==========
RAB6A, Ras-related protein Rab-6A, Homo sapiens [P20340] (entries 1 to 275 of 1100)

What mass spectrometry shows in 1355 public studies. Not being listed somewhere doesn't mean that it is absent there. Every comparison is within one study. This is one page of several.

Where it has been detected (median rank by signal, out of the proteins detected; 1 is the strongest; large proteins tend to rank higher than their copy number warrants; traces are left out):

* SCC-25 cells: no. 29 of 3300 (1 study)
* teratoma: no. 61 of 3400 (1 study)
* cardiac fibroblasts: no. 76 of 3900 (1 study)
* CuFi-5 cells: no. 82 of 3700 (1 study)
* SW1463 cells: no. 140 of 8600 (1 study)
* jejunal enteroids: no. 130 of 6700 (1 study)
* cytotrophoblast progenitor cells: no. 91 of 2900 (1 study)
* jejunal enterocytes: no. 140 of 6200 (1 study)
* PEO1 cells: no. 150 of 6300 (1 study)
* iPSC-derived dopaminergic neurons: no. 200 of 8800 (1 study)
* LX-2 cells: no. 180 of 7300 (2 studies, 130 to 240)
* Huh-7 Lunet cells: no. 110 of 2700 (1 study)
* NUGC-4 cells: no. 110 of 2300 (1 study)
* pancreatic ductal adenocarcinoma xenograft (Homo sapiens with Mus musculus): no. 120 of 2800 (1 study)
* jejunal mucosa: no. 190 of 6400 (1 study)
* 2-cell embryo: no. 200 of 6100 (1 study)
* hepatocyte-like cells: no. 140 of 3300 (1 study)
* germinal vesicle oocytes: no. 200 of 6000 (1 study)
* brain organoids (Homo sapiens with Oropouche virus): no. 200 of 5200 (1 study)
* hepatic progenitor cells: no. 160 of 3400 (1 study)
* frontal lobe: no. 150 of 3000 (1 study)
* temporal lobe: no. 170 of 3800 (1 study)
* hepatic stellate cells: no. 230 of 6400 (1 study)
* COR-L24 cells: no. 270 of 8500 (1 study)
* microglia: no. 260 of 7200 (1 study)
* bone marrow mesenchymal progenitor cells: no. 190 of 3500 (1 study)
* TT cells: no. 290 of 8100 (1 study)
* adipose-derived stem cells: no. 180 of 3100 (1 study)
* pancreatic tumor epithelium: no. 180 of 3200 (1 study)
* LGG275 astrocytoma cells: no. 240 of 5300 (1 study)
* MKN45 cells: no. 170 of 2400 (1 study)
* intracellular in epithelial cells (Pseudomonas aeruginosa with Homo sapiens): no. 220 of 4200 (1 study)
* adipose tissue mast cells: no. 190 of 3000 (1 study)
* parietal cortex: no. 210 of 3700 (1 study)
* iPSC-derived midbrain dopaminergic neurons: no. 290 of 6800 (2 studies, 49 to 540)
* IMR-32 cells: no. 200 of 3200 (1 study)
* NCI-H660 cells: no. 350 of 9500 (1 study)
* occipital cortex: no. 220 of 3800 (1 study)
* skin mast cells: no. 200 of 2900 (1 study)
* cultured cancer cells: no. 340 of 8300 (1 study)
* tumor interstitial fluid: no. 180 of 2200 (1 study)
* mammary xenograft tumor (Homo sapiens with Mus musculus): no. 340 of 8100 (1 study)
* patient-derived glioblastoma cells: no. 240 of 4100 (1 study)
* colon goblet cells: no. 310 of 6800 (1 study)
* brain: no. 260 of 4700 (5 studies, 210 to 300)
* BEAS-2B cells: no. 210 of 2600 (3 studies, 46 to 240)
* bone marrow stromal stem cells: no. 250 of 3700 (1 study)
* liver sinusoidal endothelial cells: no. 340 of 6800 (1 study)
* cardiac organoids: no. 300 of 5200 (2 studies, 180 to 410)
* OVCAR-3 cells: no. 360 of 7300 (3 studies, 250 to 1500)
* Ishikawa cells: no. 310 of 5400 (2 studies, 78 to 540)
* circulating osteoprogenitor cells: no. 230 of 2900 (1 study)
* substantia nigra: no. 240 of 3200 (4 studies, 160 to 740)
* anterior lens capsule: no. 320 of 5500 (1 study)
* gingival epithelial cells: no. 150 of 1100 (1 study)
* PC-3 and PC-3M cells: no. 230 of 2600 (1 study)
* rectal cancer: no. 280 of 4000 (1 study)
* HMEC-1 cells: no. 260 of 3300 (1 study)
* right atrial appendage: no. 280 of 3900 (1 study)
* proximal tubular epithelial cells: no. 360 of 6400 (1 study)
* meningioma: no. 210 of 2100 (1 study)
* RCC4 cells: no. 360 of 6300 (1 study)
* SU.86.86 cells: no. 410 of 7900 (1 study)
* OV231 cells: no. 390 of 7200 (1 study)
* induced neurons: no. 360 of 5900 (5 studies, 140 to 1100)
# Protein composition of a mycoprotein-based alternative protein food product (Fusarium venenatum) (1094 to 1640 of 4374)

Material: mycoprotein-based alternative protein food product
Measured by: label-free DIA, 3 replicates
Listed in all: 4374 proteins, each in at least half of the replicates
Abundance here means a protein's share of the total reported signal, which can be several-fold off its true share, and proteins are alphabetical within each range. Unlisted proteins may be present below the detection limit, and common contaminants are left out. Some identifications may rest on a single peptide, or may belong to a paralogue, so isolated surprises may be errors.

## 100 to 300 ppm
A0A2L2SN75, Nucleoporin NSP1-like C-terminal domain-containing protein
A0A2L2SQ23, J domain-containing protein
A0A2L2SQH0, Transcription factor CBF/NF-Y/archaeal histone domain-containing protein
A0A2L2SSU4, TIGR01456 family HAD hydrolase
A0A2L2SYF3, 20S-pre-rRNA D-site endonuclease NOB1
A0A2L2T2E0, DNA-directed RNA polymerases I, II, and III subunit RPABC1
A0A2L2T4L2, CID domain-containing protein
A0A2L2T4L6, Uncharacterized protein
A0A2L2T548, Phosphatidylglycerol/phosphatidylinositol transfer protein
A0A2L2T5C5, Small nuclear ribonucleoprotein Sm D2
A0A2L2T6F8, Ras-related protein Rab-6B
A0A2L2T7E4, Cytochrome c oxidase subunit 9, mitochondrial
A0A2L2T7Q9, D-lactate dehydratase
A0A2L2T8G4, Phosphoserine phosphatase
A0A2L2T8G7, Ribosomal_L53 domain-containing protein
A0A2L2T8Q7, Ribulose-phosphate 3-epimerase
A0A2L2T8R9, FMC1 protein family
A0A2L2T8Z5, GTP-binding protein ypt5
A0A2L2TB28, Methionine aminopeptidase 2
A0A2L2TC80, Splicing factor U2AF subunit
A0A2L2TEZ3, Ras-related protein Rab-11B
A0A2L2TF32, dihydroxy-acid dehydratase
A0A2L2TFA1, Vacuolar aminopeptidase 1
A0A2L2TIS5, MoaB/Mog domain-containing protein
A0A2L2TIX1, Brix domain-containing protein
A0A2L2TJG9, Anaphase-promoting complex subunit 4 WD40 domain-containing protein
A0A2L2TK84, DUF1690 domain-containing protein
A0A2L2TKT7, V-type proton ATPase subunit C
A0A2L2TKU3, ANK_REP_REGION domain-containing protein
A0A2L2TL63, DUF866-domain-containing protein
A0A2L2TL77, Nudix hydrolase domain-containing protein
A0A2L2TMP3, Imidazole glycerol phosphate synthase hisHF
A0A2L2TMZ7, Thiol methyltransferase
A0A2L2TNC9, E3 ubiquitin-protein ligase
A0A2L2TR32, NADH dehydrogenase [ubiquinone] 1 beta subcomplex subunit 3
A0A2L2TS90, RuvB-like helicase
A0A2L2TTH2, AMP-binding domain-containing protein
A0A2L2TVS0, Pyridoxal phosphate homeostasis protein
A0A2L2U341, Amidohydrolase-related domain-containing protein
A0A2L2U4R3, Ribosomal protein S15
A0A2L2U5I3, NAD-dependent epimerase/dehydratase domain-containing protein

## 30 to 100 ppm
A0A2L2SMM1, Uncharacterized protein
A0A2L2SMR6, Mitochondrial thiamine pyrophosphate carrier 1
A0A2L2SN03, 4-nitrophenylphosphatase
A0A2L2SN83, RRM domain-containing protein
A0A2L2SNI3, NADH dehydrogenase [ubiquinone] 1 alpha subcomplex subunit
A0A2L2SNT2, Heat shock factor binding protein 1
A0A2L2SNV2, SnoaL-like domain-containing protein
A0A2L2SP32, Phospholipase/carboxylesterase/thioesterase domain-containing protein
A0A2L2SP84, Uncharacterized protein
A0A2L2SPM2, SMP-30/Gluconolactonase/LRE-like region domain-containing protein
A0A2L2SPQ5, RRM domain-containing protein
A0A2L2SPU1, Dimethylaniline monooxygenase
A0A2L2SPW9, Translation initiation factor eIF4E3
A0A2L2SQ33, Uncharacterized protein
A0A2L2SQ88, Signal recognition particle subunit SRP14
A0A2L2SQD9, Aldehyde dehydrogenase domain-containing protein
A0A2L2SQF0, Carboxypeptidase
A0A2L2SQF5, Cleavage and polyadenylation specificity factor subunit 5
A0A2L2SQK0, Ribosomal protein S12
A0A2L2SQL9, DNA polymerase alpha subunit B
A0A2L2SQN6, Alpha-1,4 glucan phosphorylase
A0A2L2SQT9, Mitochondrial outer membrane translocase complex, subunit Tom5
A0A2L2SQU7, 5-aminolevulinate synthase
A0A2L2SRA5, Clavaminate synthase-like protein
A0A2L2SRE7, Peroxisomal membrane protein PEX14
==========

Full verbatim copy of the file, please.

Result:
RAB6A, Ras-related protein Rab-6A, Homo sapiens [P20340] (entries 1 to 275 of 1100)

What mass spectrometry shows in 1355 public studies. Not being listed somewhere doesn't mean that it is absent there. Every comparison is within one study. This is one page of several.

Where it has been detected (median rank by signal, out of the proteins detected; 1 is the strongest; large proteins tend to rank higher than their copy number warrants; traces are left out):

* SCC-25 cells: no. 29 of 3300 (1 study)
* teratoma: no. 61 of 3400 (1 study)
* cardiac fibroblasts: no. 76 of 3900 (1 study)
* CuFi-5 cells: no. 82 of 3700 (1 study)
* SW1463 cells: no. 140 of 8600 (1 study)
* jejunal enteroids: no. 130 of 6700 (1 study)
* cytotrophoblast progenitor cells: no. 91 of 2900 (1 study)
* jejunal enterocytes: no. 140 of 6200 (1 study)
* PEO1 cells: no. 150 of 6300 (1 study)
* iPSC-derived dopaminergic neurons: no. 200 of 8800 (1 study)
* LX-2 cells: no. 180 of 7300 (2 studies, 130 to 240)
* Huh-7 Lunet cells: no. 110 of 2700 (1 study)
* NUGC-4 cells: no. 110 of 2300 (1 study)
* pancreatic ductal adenocarcinoma xenograft (Homo sapiens with Mus musculus): no. 120 of 2800 (1 study)
* jejunal mucosa: no. 190 of 6400 (1 study)
* 2-cell embryo: no. 200 of 6100 (1 study)
* hepatocyte-like cells: no. 140 of 3300 (1 study)
* germinal vesicle oocytes: no. 200 of 6000 (1 study)
* brain organoids (Homo sapiens with Oropouche virus): no. 200 of 5200 (1 study)
* hepatic progenitor cells: no. 160 of 3400 (1 study)
* frontal lobe: no. 150 of 3000 (1 study)
* temporal lobe: no. 170 of 3800 (1 study)
* hepatic stellate cells: no. 230 of 6400 (1 study)
* COR-L24 cells: no. 270 of 8500 (1 study)
* microglia: no. 260 of 7200 (1 study)
* bone marrow mesenchymal progenitor cells: no. 190 of 3500 (1 study)
* TT cells: no. 290 of 8100 (1 study)
* adipose-derived stem cells: no. 180 of 3100 (1 study)
* pancreatic tumor epithelium: no. 180 of 3200 (1 study)
* LGG275 astrocytoma cells: no. 240 of 5300 (1 study)
* MKN45 cells: no. 170 of 2400 (1 study)
* intracellular in epithelial cells (Pseudomonas aeruginosa with Homo sapiens): no. 220 of 4200 (1 study)
* adipose tissue mast cells: no. 190 of 3000 (1 study)
* parietal cortex: no. 210 of 3700 (1 study)
* iPSC-derived midbrain dopaminergic neurons: no. 290 of 6800 (2 studies, 49 to 540)
* IMR-32 cells: no. 200 of 3200 (1 study)
* NCI-H660 cells: no. 350 of 9500 (1 study)
* occipital cortex: no. 220 of 3800 (1 study)
* skin mast cells: no. 200 of 2900 (1 study)
* cultured cancer cells: no. 340 of 8300 (1 study)
* tumor interstitial fluid: no. 180 of 2200 (1 study)
* mammary xenograft tumor (Homo sapiens with Mus musculus): no. 340 of 8100 (1 study)
* patient-derived glioblastoma cells: no. 240 of 4100 (1 study)
* colon goblet cells: no. 310 of 6800 (1 study)
* brain: no. 260 of 4700 (5 studies, 210 to 300)
* BEAS-2B cells: no. 210 of 2600 (3 studies, 46 to 240)
* bone marrow stromal stem cells: no. 250 of 3700 (1 study)
* liver sinusoidal endothelial cells: no. 340 of 6800 (1 study)
* cardiac organoids: no. 300 of 5200 (2 studies, 180 to 410)
* OVCAR-3 cells: no. 360 of 7300 (3 studies, 250 to 1500)
* Ishikawa cells: no. 310 of 5400 (2 studies, 78 to 540)
* circulating osteoprogenitor cells: no. 230 of 2900 (1 study)
* substantia nigra: no. 240 of 3200 (4 studies, 160 to 740)
* anterior lens capsule: no. 320 of 5500 (1 study)
* gingival epithelial cells: no. 150 of 1100 (1 study)
* PC-3 and PC-3M cells: no. 230 of 2600 (1 study)
* rectal cancer: no. 280 of 4000 (1 study)
* HMEC-1 cells: no. 260 of 3300 (1 study)
* right atrial appendage: no. 280 of 3900 (1 study)
* proximal tubular epithelial cells: no. 360 of 6400 (1 study)
* meningioma: no. 210 of 2100 (1 study)
* RCC4 cells: no. 360 of 6300 (1 study)
* SU.86.86 cells: no. 410 of 7900 (1 study)
* OV231 cells: no. 390 of 7200 (1 study)
* induced neurons: no. 360 of 5900 (5 studies, 140 to 1100)
# Protein composition of a mycoprotein-based alternative protein food product (Fusarium venenatum) (1094 to 1640 of 4374)

Material: mycoprotein-based alternative protein food product
Measured by: label-free DIA, 3 replicates
Listed in all: 4374 proteins, each in at least half of the replicates
Abundance here means a protein's share of the total reported signal, which can be several-fold off its true share, and proteins are alphabetical within each range. Unlisted proteins may be present below the detection limit, and common contaminants are left out. Some identifications may rest on a single peptide, or may belong to a paralogue, so isolated surprises may be errors.

## 100 to 300 ppm
A0A2L2SN75, Nucleoporin NSP1-like C-terminal domain-containing protein
A0A2L2SQ23, J domain-containing protein
A0A2L2SQH0, Transcription factor CBF/NF-Y/archaeal histone domain-containing protein
A0A2L2SSU4, TIGR01456 family HAD hydrolase
A0A2L2SYF3, 20S-pre-rRNA D-site endonuclease NOB1
A0A2L2T2E0, DNA-directed RNA polymerases I, II, and III subunit RPABC1
A0A2L2T4L2, CID domain-containing protein
A0A2L2T4L6, Uncharacterized protein
A0A2L2T548, Phosphatidylglycerol/phosphatidylinositol transfer protein
A0A2L2T5C5, Small nuclear ribonucleoprotein Sm D2
A0A2L2T6F8, Ras-related protein Rab-6B
A0A2L2T7E4, Cytochrome c oxidase subunit 9, mitochondrial
A0A2L2T7Q9, D-lactate dehydratase
A0A2L2T8G4, Phosphoserine phosphatase
A0A2L2T8G7, Ribosomal_L53 domain-containing protein
A0A2L2T8Q7, Ribulose-phosphate 3-epimerase
A0A2L2T8R9, FMC1 protein family
A0A2L2T8Z5, GTP-binding protein ypt5
A0A2L2TB28, Methionine aminopeptidase 2
A0A2L2TC80, Splicing factor U2AF subunit
A0A2L2TEZ3, Ras-related protein Rab-11B
A0A2L2TF32, dihydroxy-acid dehydratase
A0A2L2TFA1, Vacuolar aminopeptidase 1
A0A2L2TIS5, MoaB/Mog domain-containing protein
A0A2L2TIX1, Brix domain-containing protein
A0A2L2TJG9, Anaphase-promoting complex subunit 4 WD40 domain-containing protein
A0A2L2TK84, DUF1690 domain-containing protein
A0A2L2TKT7, V-type proton ATPase subunit C
A0A2L2TKU3, ANK_REP_REGION domain-containing protein
A0A2L2TL63, DUF866-domain-containing protein
A0A2L2TL77, Nudix hydrolase domain-containing protein
A0A2L2TMP3, Imidazole glycerol phosphate synthase hisHF
A0A2L2TMZ7, Thiol methyltransferase
A0A2L2TNC9, E3 ubiquitin-protein ligase
A0A2L2TR32, NADH dehydrogenase [ubiquinone] 1 beta subcomplex subunit 3
A0A2L2TS90, RuvB-like helicase
A0A2L2TTH2, AMP-binding domain-containing protein
A0A2L2TVS0, Pyridoxal phosphate homeostasis protein
A0A2L2U341, Amidohydrolase-related domain-containing protein
A0A2L2U4R3, Ribosomal protein S15
A0A2L2U5I3, NAD-dependent epimerase/dehydratase domain-containing protein

## 30 to 100 ppm
A0A2L2SMM1, Uncharacterized protein
A0A2L2SMR6, Mitochondrial thiamine pyrophosphate carrier 1
A0A2L2SN03, 4-nitrophenylphosphatase
A0A2L2SN83, RRM domain-containing protein
A0A2L2SNI3, NADH dehydrogenase [ubiquinone] 1 alpha subcomplex subunit
A0A2L2SNT2, Heat shock factor binding protein 1
A0A2L2SNV2, SnoaL-like domain-containing protein
A0A2L2SP32, Phospholipase/carboxylesterase/thioesterase domain-containing protein
A0A2L2SP84, Uncharacterized protein
A0A2L2SPM2, SMP-30/Gluconolactonase/LRE-like region domain-containing protein
A0A2L2SPQ5, RRM domain-containing protein
A0A2L2SPU1, Dimethylaniline monooxygenase
A0A2L2SPW9, Translation initiation factor eIF4E3
A0A2L2SQ33, Uncharacterized protein
A0A2L2SQ88, Signal recognition particle subunit SRP14
A0A2L2SQD9, Aldehyde dehydrogenase domain-containing protein
A0A2L2SQF0, Carboxypeptidase
A0A2L2SQF5, Cleavage and polyadenylation specificity factor subunit 5
A0A2L2SQK0, Ribosomal protein S12
A0A2L2SQL9, DNA polymerase alpha subunit B
A0A2L2SQN6, Alpha-1,4 glucan phosphorylase
A0A2L2SQT9, Mitochondrial outer membrane translocase complex, subunit Tom5
A0A2L2SQU7, 5-aminolevulinate synthase
A0A2L2SRA5, Clavaminate synthase-like protein
A0A2L2SRE7, Peroxisomal membrane protein PEX14